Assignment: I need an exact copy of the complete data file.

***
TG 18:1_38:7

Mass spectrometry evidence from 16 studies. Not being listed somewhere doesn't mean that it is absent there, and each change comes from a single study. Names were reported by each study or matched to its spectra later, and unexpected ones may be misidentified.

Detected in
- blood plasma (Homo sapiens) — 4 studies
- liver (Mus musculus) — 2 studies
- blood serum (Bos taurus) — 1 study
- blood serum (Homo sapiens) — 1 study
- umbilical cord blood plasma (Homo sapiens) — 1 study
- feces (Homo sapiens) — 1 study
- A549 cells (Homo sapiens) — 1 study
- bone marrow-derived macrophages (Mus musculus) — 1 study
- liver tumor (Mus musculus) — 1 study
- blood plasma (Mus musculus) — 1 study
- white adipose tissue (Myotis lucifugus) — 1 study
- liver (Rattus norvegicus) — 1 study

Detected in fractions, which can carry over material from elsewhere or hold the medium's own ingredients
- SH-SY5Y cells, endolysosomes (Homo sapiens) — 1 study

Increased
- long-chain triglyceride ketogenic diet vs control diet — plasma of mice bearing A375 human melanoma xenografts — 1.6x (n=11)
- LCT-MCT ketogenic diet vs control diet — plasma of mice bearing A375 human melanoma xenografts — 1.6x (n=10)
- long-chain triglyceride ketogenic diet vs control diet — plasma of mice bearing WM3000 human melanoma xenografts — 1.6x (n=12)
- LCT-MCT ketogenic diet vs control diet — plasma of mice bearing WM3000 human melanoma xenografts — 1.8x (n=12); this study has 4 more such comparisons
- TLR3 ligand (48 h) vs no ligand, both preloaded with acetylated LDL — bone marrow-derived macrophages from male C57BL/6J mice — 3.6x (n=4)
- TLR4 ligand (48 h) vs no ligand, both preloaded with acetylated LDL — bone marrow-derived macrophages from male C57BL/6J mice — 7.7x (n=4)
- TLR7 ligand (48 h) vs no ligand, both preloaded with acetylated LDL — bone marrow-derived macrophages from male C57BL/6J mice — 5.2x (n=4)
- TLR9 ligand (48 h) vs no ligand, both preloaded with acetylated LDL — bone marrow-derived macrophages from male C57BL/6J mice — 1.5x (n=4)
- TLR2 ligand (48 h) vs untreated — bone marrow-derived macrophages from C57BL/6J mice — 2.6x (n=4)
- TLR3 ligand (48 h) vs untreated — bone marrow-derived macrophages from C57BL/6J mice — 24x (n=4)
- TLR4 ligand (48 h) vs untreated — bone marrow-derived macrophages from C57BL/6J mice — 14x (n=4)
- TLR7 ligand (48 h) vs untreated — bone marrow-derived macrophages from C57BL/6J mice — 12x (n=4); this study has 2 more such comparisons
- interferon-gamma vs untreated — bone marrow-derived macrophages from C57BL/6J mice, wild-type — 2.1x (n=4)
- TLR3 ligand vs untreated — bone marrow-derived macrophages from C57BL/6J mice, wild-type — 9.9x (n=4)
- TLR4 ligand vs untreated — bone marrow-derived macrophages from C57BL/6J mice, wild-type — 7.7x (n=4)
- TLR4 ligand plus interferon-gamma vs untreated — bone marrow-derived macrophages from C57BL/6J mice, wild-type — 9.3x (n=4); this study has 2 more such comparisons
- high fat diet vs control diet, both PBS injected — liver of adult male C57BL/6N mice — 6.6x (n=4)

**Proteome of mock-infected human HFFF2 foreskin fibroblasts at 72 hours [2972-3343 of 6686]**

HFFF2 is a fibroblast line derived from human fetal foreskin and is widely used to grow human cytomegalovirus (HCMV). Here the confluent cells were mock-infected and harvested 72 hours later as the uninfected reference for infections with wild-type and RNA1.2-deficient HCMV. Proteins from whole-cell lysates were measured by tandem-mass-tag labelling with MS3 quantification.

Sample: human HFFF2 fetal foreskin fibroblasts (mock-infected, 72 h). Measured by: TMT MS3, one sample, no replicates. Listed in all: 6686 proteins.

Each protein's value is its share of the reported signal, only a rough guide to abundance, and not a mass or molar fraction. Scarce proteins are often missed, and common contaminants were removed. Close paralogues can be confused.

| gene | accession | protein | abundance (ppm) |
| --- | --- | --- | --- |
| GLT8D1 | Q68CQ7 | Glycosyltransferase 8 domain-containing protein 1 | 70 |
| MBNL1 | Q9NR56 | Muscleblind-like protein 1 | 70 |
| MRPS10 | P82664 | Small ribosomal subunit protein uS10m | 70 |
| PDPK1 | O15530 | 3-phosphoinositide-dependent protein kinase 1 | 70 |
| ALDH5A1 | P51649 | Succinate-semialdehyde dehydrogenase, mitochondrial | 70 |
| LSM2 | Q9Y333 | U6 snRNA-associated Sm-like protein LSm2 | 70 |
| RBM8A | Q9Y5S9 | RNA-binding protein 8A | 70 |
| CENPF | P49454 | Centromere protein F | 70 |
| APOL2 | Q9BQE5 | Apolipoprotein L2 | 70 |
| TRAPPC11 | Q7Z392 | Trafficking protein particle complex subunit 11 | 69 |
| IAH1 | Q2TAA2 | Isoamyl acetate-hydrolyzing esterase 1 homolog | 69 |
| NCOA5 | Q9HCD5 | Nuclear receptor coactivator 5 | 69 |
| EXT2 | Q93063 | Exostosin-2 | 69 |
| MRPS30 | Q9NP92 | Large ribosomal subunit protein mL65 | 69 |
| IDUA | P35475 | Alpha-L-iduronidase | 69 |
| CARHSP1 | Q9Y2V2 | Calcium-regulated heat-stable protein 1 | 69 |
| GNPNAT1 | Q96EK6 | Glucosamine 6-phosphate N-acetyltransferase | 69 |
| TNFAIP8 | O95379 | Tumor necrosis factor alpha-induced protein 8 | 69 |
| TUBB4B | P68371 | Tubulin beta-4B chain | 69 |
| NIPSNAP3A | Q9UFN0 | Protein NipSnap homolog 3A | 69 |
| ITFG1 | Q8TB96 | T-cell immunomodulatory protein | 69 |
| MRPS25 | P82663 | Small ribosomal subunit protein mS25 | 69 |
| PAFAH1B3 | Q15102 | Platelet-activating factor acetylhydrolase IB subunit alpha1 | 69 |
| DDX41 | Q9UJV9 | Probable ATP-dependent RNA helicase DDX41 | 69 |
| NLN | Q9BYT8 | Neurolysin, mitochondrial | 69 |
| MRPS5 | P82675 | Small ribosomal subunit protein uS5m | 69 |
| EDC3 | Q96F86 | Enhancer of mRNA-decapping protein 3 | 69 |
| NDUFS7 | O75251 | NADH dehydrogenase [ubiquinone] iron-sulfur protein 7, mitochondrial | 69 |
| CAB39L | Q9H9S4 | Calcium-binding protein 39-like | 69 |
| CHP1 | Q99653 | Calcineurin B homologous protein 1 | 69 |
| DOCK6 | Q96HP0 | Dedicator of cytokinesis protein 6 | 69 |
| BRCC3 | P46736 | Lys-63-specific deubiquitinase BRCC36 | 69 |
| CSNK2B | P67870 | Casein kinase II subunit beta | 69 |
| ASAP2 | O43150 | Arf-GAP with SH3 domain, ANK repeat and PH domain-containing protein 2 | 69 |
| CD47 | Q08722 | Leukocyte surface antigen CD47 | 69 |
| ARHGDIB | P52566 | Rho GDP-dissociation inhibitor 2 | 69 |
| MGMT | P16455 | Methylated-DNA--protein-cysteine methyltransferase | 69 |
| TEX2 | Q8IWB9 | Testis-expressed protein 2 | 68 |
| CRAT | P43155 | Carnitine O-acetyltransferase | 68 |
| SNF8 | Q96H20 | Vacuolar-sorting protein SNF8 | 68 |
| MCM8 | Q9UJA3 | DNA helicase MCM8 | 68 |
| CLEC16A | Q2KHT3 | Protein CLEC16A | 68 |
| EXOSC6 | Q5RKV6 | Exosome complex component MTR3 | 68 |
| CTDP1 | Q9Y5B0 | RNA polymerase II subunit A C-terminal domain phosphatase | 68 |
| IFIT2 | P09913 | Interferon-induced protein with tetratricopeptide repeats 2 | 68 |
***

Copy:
TG 18:1_38:7

Mass spectrometry evidence from 16 studies. Not being listed somewhere doesn't mean that it is absent there, and each change comes from a single study. Names were reported by each study or matched to its spectra later, and unexpected ones may be misidentified.

Detected in
- blood plasma (Homo sapiens) — 4 studies
- liver (Mus musculus) — 2 studies
- blood serum (Bos taurus) — 1 study
- blood serum (Homo sapiens) — 1 study
- umbilical cord blood plasma (Homo sapiens) — 1 study
- feces (Homo sapiens) — 1 study
- A549 cells (Homo sapiens) — 1 study
- bone marrow-derived macrophages (Mus musculus) — 1 study
- liver tumor (Mus musculus) — 1 study
- blood plasma (Mus musculus) — 1 study
- white adipose tissue (Myotis lucifugus) — 1 study
- liver (Rattus norvegicus) — 1 study

Detected in fractions, which can carry over material from elsewhere or hold the medium's own ingredients
- SH-SY5Y cells, endolysosomes (Homo sapiens) — 1 study

Increased
- long-chain triglyceride ketogenic diet vs control diet — plasma of mice bearing A375 human melanoma xenografts — 1.6x (n=11)
- LCT-MCT ketogenic diet vs control diet — plasma of mice bearing A375 human melanoma xenografts — 1.6x (n=10)
- long-chain triglyceride ketogenic diet vs control diet — plasma of mice bearing WM3000 human melanoma xenografts — 1.6x (n=12)
- LCT-MCT ketogenic diet vs control diet — plasma of mice bearing WM3000 human melanoma xenografts — 1.8x (n=12); this study has 4 more such comparisons
- TLR3 ligand (48 h) vs no ligand, both preloaded with acetylated LDL — bone marrow-derived macrophages from male C57BL/6J mice — 3.6x (n=4)
- TLR4 ligand (48 h) vs no ligand, both preloaded with acetylated LDL — bone marrow-derived macrophages from male C57BL/6J mice — 7.7x (n=4)
- TLR7 ligand (48 h) vs no ligand, both preloaded with acetylated LDL — bone marrow-derived macrophages from male C57BL/6J mice — 5.2x (n=4)
- TLR9 ligand (48 h) vs no ligand, both preloaded with acetylated LDL — bone marrow-derived macrophages from male C57BL/6J mice — 1.5x (n=4)
- TLR2 ligand (48 h) vs untreated — bone marrow-derived macrophages from C57BL/6J mice — 2.6x (n=4)
- TLR3 ligand (48 h) vs untreated — bone marrow-derived macrophages from C57BL/6J mice — 24x (n=4)
- TLR4 ligand (48 h) vs untreated — bone marrow-derived macrophages from C57BL/6J mice — 14x (n=4)
- TLR7 ligand (48 h) vs untreated — bone marrow-derived macrophages from C57BL/6J mice — 12x (n=4); this study has 2 more such comparisons
- interferon-gamma vs untreated — bone marrow-derived macrophages from C57BL/6J mice, wild-type — 2.1x (n=4)
- TLR3 ligand vs untreated — bone marrow-derived macrophages from C57BL/6J mice, wild-type — 9.9x (n=4)
- TLR4 ligand vs untreated — bone marrow-derived macrophages from C57BL/6J mice, wild-type — 7.7x (n=4)
- TLR4 ligand plus interferon-gamma vs untreated — bone marrow-derived macrophages from C57BL/6J mice, wild-type — 9.3x (n=4); this study has 2 more such comparisons
- high fat diet vs control diet, both PBS injected — liver of adult male C57BL/6N mice — 6.6x (n=4)

**Proteome of mock-infected human HFFF2 foreskin fibroblasts at 72 hours [2972-3343 of 6686]**

HFFF2 is a fibroblast line derived from human fetal foreskin and is widely used to grow human cytomegalovirus (HCMV). Here the confluent cells were mock-infected and harvested 72 hours later as the uninfected reference for infections with wild-type and RNA1.2-deficient HCMV. Proteins from whole-cell lysates were measured by tandem-mass-tag labelling with MS3 quantification.

Sample: human HFFF2 fetal foreskin fibroblasts (mock-infected, 72 h). Measured by: TMT MS3, one sample, no replicates. Listed in all: 6686 proteins.

Each protein's value is its share of the reported signal, only a rough guide to abundance, and not a mass or molar fraction. Scarce proteins are often missed, and common contaminants were removed. Close paralogues can be confused.

| gene | accession | protein | abundance (ppm) |
| --- | --- | --- | --- |
| GLT8D1 | Q68CQ7 | Glycosyltransferase 8 domain-containing protein 1 | 70 |
| MBNL1 | Q9NR56 | Muscleblind-like protein 1 | 70 |
| MRPS10 | P82664 | Small ribosomal subunit protein uS10m | 70 |
| PDPK1 | O15530 | 3-phosphoinositide-dependent protein kinase 1 | 70 |
| ALDH5A1 | P51649 | Succinate-semialdehyde dehydrogenase, mitochondrial | 70 |
| LSM2 | Q9Y333 | U6 snRNA-associated Sm-like protein LSm2 | 70 |
| RBM8A | Q9Y5S9 | RNA-binding protein 8A | 70 |
| CENPF | P49454 | Centromere protein F | 70 |
| APOL2 | Q9BQE5 | Apolipoprotein L2 | 70 |
| TRAPPC11 | Q7Z392 | Trafficking protein particle complex subunit 11 | 69 |
| IAH1 | Q2TAA2 | Isoamyl acetate-hydrolyzing esterase 1 homolog | 69 |
| NCOA5 | Q9HCD5 | Nuclear receptor coactivator 5 | 69 |
| EXT2 | Q93063 | Exostosin-2 | 69 |
| MRPS30 | Q9NP92 | Large ribosomal subunit protein mL65 | 69 |
| IDUA | P35475 | Alpha-L-iduronidase | 69 |
| CARHSP1 | Q9Y2V2 | Calcium-regulated heat-stable protein 1 | 69 |
| GNPNAT1 | Q96EK6 | Glucosamine 6-phosphate N-acetyltransferase | 69 |
| TNFAIP8 | O95379 | Tumor necrosis factor alpha-induced protein 8 | 69 |
| TUBB4B | P68371 | Tubulin beta-4B chain | 69 |
| NIPSNAP3A | Q9UFN0 | Protein NipSnap homolog 3A | 69 |
| ITFG1 | Q8TB96 | T-cell immunomodulatory protein | 69 |
| MRPS25 | P82663 | Small ribosomal subunit protein mS25 | 69 |
| PAFAH1B3 | Q15102 | Platelet-activating factor acetylhydrolase IB subunit alpha1 | 69 |
| DDX41 | Q9UJV9 | Probable ATP-dependent RNA helicase DDX41 | 69 |
| NLN | Q9BYT8 | Neurolysin, mitochondrial | 69 |
| MRPS5 | P82675 | Small ribosomal subunit protein uS5m | 69 |
| EDC3 | Q96F86 | Enhancer of mRNA-decapping protein 3 | 69 |
| NDUFS7 | O75251 | NADH dehydrogenase [ubiquinone] iron-sulfur protein 7, mitochondrial | 69 |
| CAB39L | Q9H9S4 | Calcium-binding protein 39-like | 69 |
| CHP1 | Q99653 | Calcineurin B homologous protein 1 | 69 |
| DOCK6 | Q96HP0 | Dedicator of cytokinesis protein 6 | 69 |
| BRCC3 | P46736 | Lys-63-specific deubiquitinase BRCC36 | 69 |
| CSNK2B | P67870 | Casein kinase II subunit beta | 69 |
| ASAP2 | O43150 | Arf-GAP with SH3 domain, ANK repeat and PH domain-containing protein 2 | 69 |
| CD47 | Q08722 | Leukocyte surface antigen CD47 | 69 |
| ARHGDIB | P52566 | Rho GDP-dissociation inhibitor 2 | 69 |
| MGMT | P16455 | Methylated-DNA--protein-cysteine methyltransferase | 69 |
| TEX2 | Q8IWB9 | Testis-expressed protein 2 | 68 |
| CRAT | P43155 | Carnitine O-acetyltransferase | 68 |
| SNF8 | Q96H20 | Vacuolar-sorting protein SNF8 | 68 |
| MCM8 | Q9UJA3 | DNA helicase MCM8 | 68 |
| CLEC16A | Q2KHT3 | Protein CLEC16A | 68 |
| EXOSC6 | Q5RKV6 | Exosome complex component MTR3 | 68 |
| CTDP1 | Q9Y5B0 | RNA polymerase II subunit A C-terminal domain phosphatase | 68 |
| IFIT2 | P09913 | Interferon-induced protein with tetratricopeptide repeats 2 | 68 |